Vida en Huaycan travel blog

Our house and class site in Zona D

Soccer field in Zona Z



Enrique, one of our neighbors who is a fire fighter and wants...

the sun setting in zona z, the silhouettes of the dirty andes...

A few of my favorites - Elena's kids Nayeli and Willie are...

Fernando - Ana's grandson whom she takes care of during the day....

Anna, Lara's sister who came this week, preparing masks for class

AHH! A chicken foot in the chicken noodle soup. I didn't have...

"Delicious" Luz says. She loves the feet.

Ana in the kitchen!

ok, there were five of us (enrique is up front with the...


The driver stopped because we were too heavy! We had to grab...

Nayeli, Elena's four year old daughter

me and nayeli. Her English is getting so good!


playing tag before class

more tag with anna and the little ones

mascara time - most of these photos are from lara and anna's...


Luz and chico







i love these photos, taken outside the "classroom" or community house







high fives!


more Luz

A few pictures from my class. We had so much fun -...


rolling up his mascara, all done.

Ana served us soup for lunch today. She has been making soup for me all week, even though I’m really able to eat other things now. It’s always the same – chicken broth with noodles and carrots and usually a piece of chicken and bone that I nibble at but feed to the cat. Today, however, I found a liver and a heart in my soup. I think I jumped in my chair when I saw those organs floating around. Luz and Anna had chicken feet in their bowls, and among all five of us we had just about all of the innards of that chicken we’ve been eating this week. Yrma started laughing and passed her bowl to me for my giblets. I just couldn’t believe it. Apparently, the feet are excellent. They’re Luz’s favorite.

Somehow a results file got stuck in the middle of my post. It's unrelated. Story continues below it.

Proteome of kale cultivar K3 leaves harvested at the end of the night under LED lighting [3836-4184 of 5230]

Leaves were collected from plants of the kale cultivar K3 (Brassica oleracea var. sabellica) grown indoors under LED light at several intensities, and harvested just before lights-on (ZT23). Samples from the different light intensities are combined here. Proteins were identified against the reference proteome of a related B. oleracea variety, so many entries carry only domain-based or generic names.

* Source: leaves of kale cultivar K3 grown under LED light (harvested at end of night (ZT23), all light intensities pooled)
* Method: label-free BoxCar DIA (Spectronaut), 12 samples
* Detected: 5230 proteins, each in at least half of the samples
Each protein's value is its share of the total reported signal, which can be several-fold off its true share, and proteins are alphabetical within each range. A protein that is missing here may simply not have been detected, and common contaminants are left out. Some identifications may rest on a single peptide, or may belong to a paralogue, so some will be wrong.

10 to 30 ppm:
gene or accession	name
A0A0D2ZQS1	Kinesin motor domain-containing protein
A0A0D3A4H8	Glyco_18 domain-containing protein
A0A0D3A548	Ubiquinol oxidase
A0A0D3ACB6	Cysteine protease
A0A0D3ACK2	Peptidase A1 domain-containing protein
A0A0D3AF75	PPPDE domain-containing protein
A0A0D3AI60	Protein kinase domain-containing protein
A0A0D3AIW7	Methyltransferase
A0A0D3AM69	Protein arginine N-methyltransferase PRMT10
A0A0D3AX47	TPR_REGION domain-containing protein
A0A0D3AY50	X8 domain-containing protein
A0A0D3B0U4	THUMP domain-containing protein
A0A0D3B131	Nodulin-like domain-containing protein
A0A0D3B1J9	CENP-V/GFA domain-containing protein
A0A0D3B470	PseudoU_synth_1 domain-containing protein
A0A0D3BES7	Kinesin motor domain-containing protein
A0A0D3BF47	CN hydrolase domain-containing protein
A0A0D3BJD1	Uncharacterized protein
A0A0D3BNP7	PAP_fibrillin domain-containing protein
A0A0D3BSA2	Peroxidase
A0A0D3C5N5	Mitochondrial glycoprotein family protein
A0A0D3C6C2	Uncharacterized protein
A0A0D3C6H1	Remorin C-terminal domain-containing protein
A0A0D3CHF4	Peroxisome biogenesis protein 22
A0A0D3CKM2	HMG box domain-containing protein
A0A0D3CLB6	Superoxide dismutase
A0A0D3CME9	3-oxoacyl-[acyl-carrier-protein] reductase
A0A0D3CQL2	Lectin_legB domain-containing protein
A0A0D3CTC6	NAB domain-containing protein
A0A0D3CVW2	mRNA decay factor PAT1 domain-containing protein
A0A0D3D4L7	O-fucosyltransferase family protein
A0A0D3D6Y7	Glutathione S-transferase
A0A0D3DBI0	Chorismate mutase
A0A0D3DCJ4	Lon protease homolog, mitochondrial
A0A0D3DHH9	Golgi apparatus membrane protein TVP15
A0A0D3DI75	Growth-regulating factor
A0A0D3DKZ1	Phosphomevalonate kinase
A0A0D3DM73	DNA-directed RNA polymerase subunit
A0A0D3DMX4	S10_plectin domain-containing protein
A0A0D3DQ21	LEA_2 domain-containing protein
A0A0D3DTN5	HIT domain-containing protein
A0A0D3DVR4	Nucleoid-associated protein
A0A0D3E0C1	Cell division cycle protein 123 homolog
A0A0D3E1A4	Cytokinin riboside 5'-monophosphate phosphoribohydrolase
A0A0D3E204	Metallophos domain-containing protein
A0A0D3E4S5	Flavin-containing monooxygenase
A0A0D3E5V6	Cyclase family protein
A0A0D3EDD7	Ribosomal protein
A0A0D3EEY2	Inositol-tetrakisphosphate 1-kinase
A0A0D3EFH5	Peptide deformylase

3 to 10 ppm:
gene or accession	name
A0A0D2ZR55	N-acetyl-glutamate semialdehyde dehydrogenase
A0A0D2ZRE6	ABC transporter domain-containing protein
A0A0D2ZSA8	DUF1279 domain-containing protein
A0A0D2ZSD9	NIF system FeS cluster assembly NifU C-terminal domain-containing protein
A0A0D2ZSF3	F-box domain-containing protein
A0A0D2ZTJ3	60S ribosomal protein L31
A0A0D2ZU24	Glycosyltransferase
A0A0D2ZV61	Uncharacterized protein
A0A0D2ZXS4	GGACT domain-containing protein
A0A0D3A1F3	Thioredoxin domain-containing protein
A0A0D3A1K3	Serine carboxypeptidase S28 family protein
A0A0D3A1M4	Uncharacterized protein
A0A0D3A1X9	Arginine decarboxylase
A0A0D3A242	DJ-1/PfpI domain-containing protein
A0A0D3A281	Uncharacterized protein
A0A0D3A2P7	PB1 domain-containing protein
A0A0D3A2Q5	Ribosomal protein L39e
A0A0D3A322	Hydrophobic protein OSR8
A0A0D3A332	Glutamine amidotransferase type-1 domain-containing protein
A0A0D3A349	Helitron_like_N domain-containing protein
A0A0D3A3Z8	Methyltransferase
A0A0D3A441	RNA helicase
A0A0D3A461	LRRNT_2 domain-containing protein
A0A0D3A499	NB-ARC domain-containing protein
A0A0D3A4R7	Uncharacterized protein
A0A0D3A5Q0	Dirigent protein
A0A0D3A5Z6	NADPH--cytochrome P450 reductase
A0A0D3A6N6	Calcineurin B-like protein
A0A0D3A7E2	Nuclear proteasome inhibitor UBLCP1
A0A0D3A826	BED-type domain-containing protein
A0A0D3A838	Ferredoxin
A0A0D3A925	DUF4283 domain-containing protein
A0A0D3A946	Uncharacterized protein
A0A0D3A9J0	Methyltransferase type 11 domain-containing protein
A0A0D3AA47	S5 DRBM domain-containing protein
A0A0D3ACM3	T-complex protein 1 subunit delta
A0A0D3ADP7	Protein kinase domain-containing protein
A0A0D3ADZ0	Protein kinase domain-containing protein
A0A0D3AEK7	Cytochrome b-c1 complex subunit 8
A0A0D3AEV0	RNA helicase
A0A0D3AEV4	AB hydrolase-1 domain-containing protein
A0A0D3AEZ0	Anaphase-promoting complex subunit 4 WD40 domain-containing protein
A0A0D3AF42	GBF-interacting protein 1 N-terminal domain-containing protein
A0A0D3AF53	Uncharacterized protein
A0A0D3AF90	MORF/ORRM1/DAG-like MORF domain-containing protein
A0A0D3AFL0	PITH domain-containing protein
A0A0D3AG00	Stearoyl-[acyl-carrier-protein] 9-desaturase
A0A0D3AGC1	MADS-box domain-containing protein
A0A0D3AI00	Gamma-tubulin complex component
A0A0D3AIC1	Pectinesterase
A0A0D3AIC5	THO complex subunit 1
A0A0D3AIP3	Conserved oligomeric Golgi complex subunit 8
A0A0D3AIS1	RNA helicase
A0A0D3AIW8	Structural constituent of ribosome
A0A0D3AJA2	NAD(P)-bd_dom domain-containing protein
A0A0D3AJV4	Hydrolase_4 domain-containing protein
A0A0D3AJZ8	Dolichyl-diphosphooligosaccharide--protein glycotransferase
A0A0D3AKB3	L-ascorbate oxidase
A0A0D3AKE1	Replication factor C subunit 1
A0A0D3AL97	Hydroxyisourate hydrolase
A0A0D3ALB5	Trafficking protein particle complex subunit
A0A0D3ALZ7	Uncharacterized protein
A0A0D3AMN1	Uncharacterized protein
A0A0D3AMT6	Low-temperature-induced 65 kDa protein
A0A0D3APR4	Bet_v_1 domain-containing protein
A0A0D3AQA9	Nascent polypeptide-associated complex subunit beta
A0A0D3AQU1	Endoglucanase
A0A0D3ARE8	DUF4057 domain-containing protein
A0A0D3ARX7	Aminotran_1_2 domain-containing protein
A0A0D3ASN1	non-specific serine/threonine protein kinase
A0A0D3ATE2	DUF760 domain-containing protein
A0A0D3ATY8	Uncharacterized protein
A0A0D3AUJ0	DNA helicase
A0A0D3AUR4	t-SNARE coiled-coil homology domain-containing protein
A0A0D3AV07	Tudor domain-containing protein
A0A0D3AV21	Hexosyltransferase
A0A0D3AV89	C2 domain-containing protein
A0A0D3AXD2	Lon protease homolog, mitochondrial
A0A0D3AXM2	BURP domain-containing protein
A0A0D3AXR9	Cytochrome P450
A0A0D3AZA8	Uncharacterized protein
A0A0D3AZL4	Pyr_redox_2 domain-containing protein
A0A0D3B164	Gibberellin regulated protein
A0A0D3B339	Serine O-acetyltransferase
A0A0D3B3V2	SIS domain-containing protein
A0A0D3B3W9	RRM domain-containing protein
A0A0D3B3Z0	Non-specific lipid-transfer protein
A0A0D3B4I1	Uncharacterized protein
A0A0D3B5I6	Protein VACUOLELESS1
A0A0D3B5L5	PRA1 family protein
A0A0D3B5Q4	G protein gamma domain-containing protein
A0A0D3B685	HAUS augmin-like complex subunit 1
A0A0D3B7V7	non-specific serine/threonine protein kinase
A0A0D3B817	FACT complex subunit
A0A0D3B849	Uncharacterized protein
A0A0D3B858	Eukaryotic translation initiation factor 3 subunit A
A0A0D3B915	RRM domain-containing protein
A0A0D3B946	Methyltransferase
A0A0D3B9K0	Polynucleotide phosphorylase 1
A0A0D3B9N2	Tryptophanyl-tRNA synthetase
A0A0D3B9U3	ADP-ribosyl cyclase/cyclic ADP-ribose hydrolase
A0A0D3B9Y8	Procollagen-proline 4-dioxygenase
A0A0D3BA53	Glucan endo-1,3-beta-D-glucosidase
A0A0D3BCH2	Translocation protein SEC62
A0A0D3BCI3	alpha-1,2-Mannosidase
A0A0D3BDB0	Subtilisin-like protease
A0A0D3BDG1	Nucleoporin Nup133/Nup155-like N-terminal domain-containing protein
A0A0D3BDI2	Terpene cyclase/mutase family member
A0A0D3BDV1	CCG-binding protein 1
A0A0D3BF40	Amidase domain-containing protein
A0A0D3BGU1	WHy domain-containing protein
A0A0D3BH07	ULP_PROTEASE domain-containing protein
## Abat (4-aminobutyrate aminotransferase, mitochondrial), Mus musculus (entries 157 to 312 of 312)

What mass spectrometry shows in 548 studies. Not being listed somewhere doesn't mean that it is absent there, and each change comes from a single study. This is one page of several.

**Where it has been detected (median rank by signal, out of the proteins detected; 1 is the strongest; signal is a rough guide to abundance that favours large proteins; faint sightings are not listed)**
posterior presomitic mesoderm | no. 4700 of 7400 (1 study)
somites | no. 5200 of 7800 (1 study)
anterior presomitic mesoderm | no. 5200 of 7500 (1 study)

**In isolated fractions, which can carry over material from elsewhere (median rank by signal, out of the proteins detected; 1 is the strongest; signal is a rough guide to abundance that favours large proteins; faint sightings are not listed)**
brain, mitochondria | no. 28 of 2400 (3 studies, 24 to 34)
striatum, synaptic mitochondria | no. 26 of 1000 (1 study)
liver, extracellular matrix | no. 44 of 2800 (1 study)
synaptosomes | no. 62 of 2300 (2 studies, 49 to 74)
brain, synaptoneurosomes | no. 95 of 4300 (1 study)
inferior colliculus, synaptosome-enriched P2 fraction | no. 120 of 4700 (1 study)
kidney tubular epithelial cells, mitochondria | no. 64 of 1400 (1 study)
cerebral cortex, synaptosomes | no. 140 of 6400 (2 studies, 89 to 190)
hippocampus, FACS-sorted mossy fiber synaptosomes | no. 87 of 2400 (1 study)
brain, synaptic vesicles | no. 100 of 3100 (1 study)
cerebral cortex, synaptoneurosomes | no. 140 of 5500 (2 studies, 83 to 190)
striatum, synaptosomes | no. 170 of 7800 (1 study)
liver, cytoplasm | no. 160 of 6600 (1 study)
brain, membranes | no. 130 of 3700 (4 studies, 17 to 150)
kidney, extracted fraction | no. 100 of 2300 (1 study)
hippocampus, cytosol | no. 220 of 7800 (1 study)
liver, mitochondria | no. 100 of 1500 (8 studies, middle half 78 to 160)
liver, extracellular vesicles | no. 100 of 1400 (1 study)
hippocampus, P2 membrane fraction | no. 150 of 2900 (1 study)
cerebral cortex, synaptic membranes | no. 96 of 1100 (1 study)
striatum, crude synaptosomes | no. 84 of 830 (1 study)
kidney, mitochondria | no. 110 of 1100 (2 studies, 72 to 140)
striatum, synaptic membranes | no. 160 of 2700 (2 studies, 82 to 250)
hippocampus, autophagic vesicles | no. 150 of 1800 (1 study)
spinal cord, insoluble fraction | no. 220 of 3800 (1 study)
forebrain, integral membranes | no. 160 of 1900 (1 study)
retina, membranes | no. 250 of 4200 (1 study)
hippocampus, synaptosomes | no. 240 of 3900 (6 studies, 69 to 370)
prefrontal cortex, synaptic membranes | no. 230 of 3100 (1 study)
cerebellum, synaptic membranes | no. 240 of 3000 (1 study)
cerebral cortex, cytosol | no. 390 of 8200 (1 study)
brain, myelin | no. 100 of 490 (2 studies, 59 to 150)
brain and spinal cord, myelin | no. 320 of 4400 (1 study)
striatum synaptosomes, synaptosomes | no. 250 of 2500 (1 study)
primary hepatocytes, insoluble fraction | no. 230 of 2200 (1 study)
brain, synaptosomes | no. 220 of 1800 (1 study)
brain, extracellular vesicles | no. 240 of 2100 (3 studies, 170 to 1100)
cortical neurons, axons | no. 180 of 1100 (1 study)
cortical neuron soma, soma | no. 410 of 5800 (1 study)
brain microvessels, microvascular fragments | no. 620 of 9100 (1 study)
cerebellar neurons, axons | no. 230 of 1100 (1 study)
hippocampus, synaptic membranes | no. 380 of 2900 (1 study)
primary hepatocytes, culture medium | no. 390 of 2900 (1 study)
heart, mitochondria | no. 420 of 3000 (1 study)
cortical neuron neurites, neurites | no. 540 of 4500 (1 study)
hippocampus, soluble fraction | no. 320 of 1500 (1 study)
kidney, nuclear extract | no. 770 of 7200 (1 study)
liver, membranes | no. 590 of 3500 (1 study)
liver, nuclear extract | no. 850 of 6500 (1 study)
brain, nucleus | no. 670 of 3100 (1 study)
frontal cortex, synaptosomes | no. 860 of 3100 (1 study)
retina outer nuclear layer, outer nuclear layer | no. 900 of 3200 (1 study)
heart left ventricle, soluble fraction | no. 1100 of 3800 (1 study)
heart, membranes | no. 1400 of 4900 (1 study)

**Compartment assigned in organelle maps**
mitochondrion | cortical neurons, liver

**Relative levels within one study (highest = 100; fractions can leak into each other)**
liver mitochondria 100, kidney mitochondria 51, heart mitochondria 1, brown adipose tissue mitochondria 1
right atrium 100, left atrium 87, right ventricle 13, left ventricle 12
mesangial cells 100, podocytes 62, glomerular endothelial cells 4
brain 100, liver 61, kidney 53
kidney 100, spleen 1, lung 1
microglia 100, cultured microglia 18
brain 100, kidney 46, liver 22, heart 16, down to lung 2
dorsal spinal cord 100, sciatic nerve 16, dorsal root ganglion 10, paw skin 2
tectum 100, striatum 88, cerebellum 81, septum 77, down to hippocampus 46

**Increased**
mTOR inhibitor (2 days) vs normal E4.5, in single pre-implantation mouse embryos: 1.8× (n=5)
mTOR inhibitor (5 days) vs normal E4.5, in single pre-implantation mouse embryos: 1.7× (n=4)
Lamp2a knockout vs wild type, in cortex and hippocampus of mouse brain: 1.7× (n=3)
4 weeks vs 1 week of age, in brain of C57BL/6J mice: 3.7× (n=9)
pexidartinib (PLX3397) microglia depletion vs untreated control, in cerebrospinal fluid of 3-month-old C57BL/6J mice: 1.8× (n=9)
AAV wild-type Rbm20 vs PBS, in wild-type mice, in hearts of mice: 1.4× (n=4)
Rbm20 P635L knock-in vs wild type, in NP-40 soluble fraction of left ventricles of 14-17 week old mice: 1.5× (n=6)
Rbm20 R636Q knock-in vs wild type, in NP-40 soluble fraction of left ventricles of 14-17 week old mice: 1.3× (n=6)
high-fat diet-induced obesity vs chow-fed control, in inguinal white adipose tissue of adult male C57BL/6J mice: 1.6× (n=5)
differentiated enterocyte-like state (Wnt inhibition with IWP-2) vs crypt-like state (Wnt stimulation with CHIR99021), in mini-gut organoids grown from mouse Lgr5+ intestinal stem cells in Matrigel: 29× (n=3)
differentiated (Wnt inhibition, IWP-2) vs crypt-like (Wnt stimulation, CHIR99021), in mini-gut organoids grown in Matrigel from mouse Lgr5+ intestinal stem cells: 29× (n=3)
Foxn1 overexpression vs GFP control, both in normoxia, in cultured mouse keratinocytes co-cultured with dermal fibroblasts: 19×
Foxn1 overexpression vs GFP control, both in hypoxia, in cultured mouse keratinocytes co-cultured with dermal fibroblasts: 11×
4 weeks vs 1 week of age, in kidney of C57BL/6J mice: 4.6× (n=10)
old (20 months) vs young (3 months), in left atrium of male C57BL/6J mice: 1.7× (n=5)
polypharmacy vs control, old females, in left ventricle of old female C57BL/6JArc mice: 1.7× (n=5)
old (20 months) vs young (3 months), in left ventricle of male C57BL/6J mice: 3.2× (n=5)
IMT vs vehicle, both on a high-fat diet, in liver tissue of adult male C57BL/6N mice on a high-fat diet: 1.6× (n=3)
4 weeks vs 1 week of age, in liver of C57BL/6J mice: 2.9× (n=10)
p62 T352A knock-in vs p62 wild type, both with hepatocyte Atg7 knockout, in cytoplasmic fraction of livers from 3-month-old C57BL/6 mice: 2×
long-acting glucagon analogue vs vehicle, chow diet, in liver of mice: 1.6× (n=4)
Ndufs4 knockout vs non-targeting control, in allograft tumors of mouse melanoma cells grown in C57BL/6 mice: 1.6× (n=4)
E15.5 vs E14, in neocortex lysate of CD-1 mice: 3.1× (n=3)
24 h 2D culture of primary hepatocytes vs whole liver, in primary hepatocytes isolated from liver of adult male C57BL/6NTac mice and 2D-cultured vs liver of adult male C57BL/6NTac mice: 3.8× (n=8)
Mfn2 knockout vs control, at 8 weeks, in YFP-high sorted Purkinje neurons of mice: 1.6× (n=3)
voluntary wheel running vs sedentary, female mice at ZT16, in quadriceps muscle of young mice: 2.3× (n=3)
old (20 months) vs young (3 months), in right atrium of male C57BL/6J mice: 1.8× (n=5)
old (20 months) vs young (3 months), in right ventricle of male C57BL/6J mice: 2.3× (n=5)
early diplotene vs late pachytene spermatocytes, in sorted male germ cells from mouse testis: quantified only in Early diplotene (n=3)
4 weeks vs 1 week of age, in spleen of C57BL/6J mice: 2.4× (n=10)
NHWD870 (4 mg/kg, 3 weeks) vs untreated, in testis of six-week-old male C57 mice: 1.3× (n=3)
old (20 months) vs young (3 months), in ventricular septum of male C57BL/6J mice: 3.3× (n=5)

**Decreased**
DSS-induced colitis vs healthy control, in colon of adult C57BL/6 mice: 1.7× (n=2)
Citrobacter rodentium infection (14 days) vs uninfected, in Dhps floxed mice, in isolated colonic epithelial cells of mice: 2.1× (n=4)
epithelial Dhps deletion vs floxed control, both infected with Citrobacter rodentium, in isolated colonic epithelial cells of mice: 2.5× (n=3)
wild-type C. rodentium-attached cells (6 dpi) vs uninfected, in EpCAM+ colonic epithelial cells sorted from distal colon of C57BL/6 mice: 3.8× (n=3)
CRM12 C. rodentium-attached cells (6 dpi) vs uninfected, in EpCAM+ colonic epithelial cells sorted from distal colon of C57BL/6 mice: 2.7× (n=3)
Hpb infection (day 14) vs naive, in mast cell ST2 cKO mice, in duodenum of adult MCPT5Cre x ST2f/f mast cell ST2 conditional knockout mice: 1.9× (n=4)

We went up to Zone Z today for class and an art project. On our way up to the zone, the moto driver told us we were too heavy and some people had to get out! Lara, Enrique and I got out and flagged down another moto – can you believe that? We were carrying a lot and driving up a mountain, so it’s no wonder the moto stopped. We unfortunately couldn’t paint the field in zone z this afternoon, as there was a funeral going on, so we’ll paint next week. Lara met with some of the parents and the “director” of the zone about the community projects we have planned, and I took the older kids over to a different court to play, as the normal field was filled with that funeral procession. The other court was no better, just slabs of broken concrete and twisted metal. There was a little boy there with some type of mental disability rolling around in the dirt off to the side. The kids all knew him and said hello, but I'm guessing his parents can't care for him and just let him roam around. It's heart breaking. I wonder if there's something we can do for him.

I somehow managed to convince the four girls to join the 16 or so boys for a soccer match (futbol futbol!) on this court and was able to divide the kids into teams. We had a blast – the game was the most fun I’ve had since I’ve been here. While I played soccer, Anna, Lara, Luz and Enrique (one of the community members in our zone who wants to help), had class with the younger kids. Lara somehow thinks that my kids are less rowdy so I can handle them by myself…craziness. Our art project today was making masks (mascaras) – I thought it would be a fun way to learn the parts of the face. The kids loved it and by the time we left there were many colorful, masked chicos running all over the zone. Class was so fun and the kids all participated really well, especially since we had a new board to write on. That heavy board was one of the reasons our first moto couldn’t make it up the mountain! After a few hours we said our goodbyes and hailed a moto back done to Zone D. Luz and I ran over to Quinze when we got back because I wanted to grab something small for a family friend (of my family in the states) that I’m visiting this weekend. I also picked up something for Ana, as she’s been so sweet to take care of me this week. Her husband is a taxi driver and will drive me over to La Molina to my friend’s house tomorrow. Luz helped me write a note to Ana, and we went to her house to drop off the little chocolates and to give my address to her husband. Ana almost didn’t take the gift, but then hugged the tiny package to her chest very tightly and ran to the back to show her husband. It was such a small gift, just a thank you, so I was surprised at her response. I was also surprise to see the family’s car – the taxi – pulled into their house. It took up the entire middle section. The sofa and tables were all pushed away to the sides of the small room, which I realized, was no larger than a single garage space. The way in which families live here, and their generosity despite their poverty, never ceases to overwhelm me. I’m looking forward to tomorrow – lots of classes in the morning and my trip to La Molina in the afternoon.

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